Hello again Folks. Another week down the tubes. That’s okay ’cause that brings Spring just that much closer. The Winter hasn’t been that bad for me here in Rochester, New York so far, although there is a storm going on right now that’s being called for as double-digit accumulations. Still, I’m ready for no snow and decent weather. Yeah, I guess I’m another one who is never satisfied with the weather, no matter how good or bad it is. I know a lot of Folks have had it a lot worse than we did, but we still managed a 36-car pileup during a whiteout. It happened in a large open area near the airport. They’re now trying to figure out if something can be done about it to prevent another one from happening. I figure even if they can prevent the whiteouts, it’s not gonna change the way people drive in poor conditions. They even have a term for it now. “Aggressive Driving.” Isn’t there anything that doesn’t have a term for it these days? BAH! Before I say something I know I’ll regret (again) let’s get down to some serious history, shall we?
Take Care and Be Safe, Tom K.
Captain Chambers of the United States Bureau of Navigation was ordered to assist in the formation of a USN aviation branch.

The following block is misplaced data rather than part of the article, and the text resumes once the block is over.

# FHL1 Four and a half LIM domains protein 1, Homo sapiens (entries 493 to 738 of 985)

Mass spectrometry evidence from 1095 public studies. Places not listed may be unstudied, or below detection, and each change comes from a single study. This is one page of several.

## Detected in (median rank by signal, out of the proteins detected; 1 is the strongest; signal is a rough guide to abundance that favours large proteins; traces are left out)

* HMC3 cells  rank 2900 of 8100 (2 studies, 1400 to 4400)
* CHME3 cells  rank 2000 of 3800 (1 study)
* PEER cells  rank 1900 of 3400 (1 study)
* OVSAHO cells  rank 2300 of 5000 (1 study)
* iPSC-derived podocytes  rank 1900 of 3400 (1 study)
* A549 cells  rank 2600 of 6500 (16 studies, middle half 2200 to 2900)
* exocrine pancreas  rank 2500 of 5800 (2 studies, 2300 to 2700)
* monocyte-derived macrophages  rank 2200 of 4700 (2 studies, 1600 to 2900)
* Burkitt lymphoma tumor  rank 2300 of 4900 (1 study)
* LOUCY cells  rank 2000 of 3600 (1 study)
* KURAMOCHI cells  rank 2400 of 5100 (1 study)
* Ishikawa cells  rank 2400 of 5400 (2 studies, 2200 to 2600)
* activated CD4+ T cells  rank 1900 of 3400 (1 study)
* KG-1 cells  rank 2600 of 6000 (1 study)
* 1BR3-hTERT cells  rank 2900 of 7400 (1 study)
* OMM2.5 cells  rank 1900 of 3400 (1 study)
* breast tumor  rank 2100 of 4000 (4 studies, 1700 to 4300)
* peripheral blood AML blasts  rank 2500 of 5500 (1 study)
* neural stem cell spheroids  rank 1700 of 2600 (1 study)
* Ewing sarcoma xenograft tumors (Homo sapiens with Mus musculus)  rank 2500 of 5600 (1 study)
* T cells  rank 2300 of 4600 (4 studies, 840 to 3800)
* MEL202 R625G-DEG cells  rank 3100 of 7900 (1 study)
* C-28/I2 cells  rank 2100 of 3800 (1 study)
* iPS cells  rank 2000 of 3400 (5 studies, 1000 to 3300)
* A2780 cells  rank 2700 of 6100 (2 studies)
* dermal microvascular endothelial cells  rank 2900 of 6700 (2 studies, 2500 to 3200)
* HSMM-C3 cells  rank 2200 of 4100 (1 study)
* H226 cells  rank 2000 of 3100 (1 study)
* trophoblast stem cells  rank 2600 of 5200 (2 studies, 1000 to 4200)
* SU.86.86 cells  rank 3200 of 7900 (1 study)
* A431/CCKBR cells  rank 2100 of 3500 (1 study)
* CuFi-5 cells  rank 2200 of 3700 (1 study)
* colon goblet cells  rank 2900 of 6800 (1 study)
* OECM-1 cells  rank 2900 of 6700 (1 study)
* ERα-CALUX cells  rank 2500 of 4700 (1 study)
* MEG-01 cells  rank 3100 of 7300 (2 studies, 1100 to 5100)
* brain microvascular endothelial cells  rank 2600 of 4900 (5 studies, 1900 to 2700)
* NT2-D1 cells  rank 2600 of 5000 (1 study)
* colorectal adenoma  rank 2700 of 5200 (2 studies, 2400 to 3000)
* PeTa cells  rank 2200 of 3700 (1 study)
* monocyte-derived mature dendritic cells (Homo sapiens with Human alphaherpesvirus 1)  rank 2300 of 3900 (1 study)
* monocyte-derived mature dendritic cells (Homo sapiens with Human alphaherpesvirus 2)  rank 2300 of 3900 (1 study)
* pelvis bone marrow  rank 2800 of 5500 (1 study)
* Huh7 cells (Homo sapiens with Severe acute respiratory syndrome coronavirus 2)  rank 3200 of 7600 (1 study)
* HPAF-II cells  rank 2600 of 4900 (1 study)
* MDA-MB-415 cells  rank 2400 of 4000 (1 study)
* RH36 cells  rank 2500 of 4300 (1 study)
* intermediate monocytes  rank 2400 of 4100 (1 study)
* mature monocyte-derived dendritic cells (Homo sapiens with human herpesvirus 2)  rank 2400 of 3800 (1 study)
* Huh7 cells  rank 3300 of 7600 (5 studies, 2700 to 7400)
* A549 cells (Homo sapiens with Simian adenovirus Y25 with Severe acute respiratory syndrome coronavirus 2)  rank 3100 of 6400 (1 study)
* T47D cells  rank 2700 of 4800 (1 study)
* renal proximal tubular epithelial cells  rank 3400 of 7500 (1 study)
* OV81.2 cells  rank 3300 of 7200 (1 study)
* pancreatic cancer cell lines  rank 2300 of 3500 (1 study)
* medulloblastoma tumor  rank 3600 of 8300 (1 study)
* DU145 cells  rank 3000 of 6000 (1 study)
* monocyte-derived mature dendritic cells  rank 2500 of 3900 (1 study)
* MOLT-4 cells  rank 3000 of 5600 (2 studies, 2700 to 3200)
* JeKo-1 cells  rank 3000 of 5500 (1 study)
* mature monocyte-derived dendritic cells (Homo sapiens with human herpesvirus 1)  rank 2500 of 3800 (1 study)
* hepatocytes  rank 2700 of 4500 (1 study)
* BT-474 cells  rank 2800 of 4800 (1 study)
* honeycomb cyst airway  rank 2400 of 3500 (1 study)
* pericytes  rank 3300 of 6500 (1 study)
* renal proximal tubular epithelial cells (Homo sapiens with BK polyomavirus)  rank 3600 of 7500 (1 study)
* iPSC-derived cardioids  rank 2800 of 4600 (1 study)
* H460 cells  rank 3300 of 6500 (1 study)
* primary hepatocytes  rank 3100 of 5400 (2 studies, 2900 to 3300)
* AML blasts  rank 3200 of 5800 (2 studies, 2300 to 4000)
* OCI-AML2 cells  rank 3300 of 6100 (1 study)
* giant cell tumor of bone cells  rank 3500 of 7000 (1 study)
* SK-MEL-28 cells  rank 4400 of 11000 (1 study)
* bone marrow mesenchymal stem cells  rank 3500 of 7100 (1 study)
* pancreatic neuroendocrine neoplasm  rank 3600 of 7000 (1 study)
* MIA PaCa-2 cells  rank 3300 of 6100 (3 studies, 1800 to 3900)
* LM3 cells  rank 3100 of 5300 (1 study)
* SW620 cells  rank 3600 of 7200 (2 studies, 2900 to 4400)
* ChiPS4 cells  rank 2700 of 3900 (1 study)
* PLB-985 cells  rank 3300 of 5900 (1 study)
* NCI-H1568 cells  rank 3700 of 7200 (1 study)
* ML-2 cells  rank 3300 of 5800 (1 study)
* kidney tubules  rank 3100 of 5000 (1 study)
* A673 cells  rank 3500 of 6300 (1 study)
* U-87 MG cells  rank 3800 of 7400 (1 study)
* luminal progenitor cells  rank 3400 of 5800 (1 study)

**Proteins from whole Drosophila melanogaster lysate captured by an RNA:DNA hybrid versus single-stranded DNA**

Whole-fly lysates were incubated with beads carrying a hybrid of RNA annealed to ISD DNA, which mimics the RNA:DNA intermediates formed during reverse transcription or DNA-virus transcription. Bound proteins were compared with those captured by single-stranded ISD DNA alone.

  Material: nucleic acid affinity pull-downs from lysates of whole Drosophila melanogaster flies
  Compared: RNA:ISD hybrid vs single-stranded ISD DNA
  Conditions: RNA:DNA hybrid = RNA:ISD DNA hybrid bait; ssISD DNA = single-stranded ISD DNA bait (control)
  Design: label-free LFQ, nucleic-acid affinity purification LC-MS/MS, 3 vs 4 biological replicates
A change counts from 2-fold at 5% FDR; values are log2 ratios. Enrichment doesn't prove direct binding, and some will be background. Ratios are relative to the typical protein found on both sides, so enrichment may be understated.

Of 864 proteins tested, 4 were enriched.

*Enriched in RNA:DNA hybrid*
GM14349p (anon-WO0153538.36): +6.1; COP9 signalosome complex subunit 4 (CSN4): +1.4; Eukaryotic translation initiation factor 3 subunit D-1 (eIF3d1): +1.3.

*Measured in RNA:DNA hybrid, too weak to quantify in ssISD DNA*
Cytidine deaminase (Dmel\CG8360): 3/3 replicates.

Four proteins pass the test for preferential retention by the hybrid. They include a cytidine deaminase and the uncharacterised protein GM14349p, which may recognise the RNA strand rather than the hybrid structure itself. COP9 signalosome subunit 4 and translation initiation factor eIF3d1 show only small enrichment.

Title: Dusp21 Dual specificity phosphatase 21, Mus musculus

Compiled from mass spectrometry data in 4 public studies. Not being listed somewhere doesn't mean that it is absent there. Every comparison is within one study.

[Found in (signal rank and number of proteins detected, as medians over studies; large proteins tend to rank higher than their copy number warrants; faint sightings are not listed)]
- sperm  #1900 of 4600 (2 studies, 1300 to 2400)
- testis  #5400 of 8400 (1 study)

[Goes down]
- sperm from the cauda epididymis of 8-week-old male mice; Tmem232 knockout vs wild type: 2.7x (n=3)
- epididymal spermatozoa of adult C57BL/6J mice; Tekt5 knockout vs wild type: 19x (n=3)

The German Aviation Experimental Establishment (DVL) was established at Berlin-Aldershof.
The first seaplane competition was held at Monaco.
Structural Failures led the French government to ground Bleriot monoplanes. Louis Bleriot investigated and the ban was lifted after two weeks.
The Liore & Oliver aircraft company was founded by French engineers Fernand Liore and Henri Oliver.
Hello Folks, well yet another week has gone by and I’m back again. The 2008 Geneseo “GREATEST SHOW ON TURF” Airshow was in the news today. There was a press conference held at the Greater Rochester International Airport where it was publicized that the theme is Flying Tigers Reunion and the hope is to have a large gathering of P-40 aircraft, which were built in Buffalo, New York. An appeal was made for sponsorships to help with the costs of having these aircraft at the gathering. Please Folks, if you would like to sponsor an aircraft or know of someone who would like to, contact Frank Schaufler at (585) 392-4859 for the details. This does involve a substantial bit of cash, so make sure you’re serious before calling. Okay, the commercials over. Let’s get down to some serious history, shall we?
Take Care and Be Safe,
18 February 1911
Under the auspices of the British Army, Mr. Henri Pecquet in a Humer-Sommer biplane made the first official airmail flight at the United Provinces Exhibition in Allahabad, India. He flew 6,000 letters and cards from Allahabad to Naini Junction where they were transferred to rail.
22 February 1911
Henri Pecquet and Captain W.G. Windham began a regular air mail service between Allahabad and Nani Junction in India, to coincide with the Universal Postal Exhibition in Allahabad.
20 February 1915
Alan Loughhead was given permission to start an air service during the Panama-Pacific Exhibition at San Francisco, flying 600 passengers across the bay in 50 days.
19 February 1916